Here at Virtual SEA, we are working hard to represent the vast diversity of Southeast Asian video game development. While we give our best at covering as many games as possible through in-deep reviewing, there are still a lot more games that just fall under the table due to simple lack of time and resources (not to mention each of our own piles of shame). Now we want to give credit to all those little gems we played only for too little time to craft a proper review, but which still deserve your attention. This time, we present to you indie games from Singapore and Indonesia. Go and give these games a chance!
Streets of Red: DDD might have the monopoly on red pixels and delivers a satisfying return to arcade style beat’em ups
Fans of classic horror movies and geek culture should listen up: Streets of Red: Devil’s Dare Deluxe (DDD) is a multiplayer beat’em up full of parodic references to horror classics and arcade style gaming. With its retro style presentation and unforgiving permadeath gameplay, Singaporean developer Secret Base wants to revive memories of old school arcade brawler sessions.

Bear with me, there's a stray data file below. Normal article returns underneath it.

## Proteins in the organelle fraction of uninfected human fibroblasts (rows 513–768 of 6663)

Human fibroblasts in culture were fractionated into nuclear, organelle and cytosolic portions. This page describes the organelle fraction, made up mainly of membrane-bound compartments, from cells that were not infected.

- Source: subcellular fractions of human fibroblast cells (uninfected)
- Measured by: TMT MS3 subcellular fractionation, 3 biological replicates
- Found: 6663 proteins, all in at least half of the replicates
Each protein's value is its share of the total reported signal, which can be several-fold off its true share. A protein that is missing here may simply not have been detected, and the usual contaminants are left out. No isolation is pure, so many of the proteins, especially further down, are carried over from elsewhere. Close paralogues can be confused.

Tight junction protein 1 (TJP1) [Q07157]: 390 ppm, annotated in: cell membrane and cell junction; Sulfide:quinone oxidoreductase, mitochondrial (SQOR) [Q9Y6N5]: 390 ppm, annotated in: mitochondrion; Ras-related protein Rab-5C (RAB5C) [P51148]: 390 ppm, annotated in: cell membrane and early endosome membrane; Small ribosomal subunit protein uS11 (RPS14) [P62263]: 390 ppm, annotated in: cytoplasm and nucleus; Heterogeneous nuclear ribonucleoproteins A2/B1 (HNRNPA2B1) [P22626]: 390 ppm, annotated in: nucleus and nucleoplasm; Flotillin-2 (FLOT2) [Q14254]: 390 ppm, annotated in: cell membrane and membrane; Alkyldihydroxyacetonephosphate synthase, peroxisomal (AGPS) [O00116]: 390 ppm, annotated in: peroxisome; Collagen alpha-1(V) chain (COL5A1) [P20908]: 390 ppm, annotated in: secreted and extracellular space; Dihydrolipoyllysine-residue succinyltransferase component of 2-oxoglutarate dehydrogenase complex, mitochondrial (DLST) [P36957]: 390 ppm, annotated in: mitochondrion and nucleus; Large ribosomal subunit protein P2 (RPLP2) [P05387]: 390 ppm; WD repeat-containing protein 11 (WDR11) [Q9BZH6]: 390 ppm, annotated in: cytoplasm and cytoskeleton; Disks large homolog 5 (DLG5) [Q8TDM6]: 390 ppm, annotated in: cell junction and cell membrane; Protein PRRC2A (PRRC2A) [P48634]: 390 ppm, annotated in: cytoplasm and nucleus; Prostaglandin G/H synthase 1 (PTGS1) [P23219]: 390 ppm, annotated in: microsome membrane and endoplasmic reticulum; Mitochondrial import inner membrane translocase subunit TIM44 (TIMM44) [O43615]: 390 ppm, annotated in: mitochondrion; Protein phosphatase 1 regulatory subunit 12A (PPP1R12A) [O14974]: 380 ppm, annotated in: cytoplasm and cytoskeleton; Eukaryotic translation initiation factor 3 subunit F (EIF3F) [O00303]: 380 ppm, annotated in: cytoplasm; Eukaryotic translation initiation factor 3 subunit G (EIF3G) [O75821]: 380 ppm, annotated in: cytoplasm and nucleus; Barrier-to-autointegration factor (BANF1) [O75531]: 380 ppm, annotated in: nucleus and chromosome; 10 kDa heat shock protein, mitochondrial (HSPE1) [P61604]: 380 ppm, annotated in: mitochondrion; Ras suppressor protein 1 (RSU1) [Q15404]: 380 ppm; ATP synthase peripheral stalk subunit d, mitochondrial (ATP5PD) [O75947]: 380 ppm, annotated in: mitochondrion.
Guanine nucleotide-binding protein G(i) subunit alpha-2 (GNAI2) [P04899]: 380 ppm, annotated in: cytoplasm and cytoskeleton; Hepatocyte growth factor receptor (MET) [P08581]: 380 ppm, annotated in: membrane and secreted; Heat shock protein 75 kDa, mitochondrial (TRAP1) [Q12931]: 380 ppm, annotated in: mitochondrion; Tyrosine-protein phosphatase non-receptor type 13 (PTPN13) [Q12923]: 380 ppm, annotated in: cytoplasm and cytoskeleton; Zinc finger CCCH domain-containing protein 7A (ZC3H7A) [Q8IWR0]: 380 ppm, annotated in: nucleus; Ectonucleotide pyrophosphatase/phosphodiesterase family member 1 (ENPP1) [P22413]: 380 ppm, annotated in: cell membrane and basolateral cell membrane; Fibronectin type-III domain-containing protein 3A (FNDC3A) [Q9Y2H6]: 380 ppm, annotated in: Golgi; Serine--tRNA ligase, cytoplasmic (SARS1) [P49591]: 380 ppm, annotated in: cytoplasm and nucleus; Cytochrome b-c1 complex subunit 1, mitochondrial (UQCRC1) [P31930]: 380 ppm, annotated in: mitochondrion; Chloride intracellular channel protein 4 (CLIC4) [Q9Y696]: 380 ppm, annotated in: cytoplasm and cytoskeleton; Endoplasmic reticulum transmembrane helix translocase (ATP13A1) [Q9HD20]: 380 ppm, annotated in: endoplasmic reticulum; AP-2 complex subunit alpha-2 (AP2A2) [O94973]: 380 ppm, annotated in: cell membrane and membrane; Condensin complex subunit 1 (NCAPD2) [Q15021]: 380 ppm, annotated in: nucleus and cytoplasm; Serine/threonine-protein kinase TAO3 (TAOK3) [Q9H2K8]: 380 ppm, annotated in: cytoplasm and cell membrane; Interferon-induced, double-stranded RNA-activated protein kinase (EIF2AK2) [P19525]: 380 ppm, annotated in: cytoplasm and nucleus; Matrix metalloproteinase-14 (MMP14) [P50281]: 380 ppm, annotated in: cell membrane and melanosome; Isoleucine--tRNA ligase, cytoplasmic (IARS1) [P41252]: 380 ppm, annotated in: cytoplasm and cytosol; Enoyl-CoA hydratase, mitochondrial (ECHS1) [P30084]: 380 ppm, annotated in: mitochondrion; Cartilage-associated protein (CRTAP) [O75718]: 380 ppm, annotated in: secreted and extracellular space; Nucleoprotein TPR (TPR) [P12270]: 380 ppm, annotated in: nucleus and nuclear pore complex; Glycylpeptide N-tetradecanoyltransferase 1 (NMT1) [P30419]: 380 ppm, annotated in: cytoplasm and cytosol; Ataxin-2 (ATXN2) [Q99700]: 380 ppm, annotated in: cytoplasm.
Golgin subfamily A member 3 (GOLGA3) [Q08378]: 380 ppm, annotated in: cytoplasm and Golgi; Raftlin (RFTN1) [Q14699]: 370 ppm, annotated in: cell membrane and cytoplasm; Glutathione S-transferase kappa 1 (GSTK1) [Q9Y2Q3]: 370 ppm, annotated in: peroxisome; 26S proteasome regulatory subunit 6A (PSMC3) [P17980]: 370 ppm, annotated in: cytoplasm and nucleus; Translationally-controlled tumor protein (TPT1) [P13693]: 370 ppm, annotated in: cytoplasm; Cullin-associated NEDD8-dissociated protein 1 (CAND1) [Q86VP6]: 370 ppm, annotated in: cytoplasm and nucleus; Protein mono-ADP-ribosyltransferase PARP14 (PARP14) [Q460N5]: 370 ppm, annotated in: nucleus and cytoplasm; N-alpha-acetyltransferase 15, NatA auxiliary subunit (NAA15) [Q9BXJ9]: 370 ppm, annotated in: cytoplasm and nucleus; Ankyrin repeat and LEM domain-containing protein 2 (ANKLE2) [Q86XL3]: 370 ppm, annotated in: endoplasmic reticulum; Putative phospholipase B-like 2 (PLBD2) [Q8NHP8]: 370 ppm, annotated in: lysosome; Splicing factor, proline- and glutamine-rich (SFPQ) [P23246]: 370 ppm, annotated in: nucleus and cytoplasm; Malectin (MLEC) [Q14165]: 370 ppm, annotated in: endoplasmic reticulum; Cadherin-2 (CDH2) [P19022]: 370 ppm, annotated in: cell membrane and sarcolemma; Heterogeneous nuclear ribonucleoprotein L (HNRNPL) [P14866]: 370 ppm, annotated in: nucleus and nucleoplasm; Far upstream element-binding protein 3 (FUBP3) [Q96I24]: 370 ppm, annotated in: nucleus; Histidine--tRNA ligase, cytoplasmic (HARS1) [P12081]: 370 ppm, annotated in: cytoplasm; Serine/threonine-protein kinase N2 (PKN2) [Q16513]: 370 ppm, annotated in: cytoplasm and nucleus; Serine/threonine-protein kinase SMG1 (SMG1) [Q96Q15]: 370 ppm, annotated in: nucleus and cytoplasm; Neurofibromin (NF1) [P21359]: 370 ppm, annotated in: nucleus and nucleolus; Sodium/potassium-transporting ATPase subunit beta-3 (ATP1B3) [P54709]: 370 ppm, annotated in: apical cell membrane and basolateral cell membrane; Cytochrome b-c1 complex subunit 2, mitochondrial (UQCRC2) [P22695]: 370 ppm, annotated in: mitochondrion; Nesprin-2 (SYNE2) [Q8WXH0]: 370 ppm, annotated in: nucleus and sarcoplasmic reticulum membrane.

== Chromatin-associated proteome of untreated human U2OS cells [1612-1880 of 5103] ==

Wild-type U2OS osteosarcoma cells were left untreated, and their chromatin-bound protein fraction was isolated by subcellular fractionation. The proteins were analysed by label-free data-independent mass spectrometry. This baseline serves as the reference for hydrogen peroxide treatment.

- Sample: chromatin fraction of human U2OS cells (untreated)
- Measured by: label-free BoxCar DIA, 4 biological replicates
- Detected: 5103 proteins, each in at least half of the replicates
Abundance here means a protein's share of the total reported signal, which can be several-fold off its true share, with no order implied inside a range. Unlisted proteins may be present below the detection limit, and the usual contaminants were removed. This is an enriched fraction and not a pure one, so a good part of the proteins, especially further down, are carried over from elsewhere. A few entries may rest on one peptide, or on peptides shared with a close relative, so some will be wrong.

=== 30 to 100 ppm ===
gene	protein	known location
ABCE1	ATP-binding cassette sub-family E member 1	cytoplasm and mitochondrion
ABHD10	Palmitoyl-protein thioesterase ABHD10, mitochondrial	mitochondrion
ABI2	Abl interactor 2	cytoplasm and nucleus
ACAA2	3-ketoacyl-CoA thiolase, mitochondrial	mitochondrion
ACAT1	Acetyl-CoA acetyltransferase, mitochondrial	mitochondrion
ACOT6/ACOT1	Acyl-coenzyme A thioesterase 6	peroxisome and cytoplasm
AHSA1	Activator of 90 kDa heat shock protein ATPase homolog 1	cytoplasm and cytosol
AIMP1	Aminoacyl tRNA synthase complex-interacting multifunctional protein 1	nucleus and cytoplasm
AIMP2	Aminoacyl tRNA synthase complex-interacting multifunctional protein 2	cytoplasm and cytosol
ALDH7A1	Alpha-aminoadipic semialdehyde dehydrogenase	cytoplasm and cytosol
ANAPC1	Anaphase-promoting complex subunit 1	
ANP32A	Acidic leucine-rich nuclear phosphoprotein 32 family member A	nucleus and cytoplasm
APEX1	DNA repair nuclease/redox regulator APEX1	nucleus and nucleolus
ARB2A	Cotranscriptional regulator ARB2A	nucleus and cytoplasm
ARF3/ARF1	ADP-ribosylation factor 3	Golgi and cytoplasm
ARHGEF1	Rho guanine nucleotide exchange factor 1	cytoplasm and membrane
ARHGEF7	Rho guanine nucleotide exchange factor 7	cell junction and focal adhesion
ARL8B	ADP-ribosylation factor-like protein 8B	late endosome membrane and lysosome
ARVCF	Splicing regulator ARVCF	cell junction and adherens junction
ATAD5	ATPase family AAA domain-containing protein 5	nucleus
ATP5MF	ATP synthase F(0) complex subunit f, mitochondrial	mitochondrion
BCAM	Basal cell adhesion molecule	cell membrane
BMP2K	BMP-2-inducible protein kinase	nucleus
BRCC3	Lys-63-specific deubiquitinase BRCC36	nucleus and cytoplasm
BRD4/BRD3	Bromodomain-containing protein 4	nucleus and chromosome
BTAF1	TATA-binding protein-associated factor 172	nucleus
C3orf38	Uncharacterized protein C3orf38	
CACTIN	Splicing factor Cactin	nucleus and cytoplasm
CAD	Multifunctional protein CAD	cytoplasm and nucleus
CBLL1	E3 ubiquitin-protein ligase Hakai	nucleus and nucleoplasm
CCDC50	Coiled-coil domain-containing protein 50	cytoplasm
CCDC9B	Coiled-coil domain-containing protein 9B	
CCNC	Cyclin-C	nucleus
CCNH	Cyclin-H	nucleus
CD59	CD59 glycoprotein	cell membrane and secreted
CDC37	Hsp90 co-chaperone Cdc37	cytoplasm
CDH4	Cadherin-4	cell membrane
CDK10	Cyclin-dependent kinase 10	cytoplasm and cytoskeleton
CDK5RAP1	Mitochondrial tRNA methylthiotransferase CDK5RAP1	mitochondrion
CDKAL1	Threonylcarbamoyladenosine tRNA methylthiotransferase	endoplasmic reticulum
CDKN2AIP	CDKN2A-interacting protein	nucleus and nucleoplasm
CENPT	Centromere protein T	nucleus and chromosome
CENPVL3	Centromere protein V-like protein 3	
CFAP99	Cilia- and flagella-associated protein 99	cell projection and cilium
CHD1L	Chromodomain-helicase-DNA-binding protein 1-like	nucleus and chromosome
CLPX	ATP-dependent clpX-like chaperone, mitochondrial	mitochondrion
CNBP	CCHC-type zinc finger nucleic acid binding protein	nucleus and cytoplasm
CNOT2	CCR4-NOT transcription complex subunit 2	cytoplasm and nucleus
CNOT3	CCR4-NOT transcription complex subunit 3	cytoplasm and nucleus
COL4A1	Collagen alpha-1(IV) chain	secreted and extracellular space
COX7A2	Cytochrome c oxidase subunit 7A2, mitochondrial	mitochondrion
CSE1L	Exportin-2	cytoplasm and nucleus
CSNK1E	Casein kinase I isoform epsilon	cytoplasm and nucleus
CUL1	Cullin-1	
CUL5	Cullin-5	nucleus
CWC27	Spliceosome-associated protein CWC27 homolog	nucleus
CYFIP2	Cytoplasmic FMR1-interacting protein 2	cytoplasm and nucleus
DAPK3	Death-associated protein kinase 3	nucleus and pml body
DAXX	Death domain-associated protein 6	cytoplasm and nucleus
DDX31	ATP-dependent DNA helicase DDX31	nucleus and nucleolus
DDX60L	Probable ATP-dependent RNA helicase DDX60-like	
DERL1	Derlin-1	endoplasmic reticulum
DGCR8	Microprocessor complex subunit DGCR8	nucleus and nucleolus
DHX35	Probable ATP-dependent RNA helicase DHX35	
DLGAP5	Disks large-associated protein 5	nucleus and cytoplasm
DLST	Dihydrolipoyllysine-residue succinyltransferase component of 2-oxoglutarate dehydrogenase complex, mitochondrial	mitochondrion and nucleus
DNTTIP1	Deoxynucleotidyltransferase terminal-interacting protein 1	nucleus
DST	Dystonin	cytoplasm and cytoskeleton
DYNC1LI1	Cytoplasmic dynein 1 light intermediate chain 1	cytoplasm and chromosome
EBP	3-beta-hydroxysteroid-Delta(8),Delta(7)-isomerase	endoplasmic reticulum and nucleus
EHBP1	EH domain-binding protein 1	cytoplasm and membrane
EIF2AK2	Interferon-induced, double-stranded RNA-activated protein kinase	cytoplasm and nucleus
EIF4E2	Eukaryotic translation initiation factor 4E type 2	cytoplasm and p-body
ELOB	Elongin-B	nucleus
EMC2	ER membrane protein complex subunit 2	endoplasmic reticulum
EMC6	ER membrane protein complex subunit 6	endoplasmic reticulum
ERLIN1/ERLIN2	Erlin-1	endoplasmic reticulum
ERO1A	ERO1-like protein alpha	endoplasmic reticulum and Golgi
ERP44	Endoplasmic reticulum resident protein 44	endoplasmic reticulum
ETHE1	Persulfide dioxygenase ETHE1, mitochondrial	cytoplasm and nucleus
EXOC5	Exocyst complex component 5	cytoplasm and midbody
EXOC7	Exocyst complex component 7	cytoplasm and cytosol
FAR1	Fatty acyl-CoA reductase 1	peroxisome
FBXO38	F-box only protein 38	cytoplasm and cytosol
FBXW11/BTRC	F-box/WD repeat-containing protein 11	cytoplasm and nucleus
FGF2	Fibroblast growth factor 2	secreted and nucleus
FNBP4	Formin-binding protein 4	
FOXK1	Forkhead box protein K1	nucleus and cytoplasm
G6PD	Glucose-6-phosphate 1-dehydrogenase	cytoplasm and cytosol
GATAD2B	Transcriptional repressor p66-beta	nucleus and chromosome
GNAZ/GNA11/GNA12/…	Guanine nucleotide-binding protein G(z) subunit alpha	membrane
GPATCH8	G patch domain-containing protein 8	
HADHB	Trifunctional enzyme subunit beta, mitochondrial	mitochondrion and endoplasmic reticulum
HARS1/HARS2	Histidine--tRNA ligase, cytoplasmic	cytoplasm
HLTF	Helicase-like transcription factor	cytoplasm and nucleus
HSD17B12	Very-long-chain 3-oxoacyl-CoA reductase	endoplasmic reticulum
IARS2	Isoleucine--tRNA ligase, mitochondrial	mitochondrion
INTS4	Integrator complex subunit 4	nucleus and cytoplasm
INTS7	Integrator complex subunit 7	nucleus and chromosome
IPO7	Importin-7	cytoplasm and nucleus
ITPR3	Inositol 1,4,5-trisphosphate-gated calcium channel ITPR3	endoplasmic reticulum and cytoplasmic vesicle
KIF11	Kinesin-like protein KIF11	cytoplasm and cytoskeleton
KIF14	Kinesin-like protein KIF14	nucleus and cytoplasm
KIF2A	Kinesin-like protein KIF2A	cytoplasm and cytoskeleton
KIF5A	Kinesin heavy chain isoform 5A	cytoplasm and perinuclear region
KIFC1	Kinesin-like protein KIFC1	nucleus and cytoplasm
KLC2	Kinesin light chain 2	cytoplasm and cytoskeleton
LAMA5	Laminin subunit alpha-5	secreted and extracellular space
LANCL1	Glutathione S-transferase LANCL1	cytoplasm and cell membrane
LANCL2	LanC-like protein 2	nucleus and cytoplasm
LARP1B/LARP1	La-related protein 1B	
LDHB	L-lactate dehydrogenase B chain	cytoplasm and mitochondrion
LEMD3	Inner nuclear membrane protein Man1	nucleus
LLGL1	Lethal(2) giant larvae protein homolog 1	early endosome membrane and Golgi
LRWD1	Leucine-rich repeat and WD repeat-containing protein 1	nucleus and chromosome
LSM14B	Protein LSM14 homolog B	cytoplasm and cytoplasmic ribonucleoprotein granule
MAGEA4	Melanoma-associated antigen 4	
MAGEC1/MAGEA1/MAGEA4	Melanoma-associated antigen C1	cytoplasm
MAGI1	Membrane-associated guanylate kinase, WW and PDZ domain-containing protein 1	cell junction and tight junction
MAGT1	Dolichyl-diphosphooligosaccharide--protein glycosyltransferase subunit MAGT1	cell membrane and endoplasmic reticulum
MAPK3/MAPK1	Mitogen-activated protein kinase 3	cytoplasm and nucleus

Who’s the main protagonist in the Harry Potter universe? Harry himself may be a good guess, he-who-must-not-be-named would make the best antagonist. Honestly, isn’t Hogwarts, the magical school, and home to all of Harry’s adventures the secret star? A school for magical kids with secrets everywhere, astonishing architecture and a curriculum that makes every other study look like boring chores. And then Hogwarts is lead by one of the most characteristic figures of all time: Albus Dumbledore, Headmaster of Hogwarts. Ever since, players all around the world have been waiting to become the head of magical school themselves. And here comes “Valthirian Arc: Hero School Story” to fill this gap.
Players take control of a submarine and are thrown into this devastating world. At its core, Earth Atlantis is an arcade-style shoot ‘em up in which you explore under water areas in search for better weaponry and huge underwater creatures. The game’s focus is on boss battles with ever increasing difficulties. To fight those impressive monsters, it is necessary to develop quick reflexes and to acquire the right weapon. In traditional side-scrolling method, the submarine can be controlled in a 2D plane from left to right and up and down. By exploring the world and fighting smaller enemies, players can upgrade their subs and unlock powerful weapons.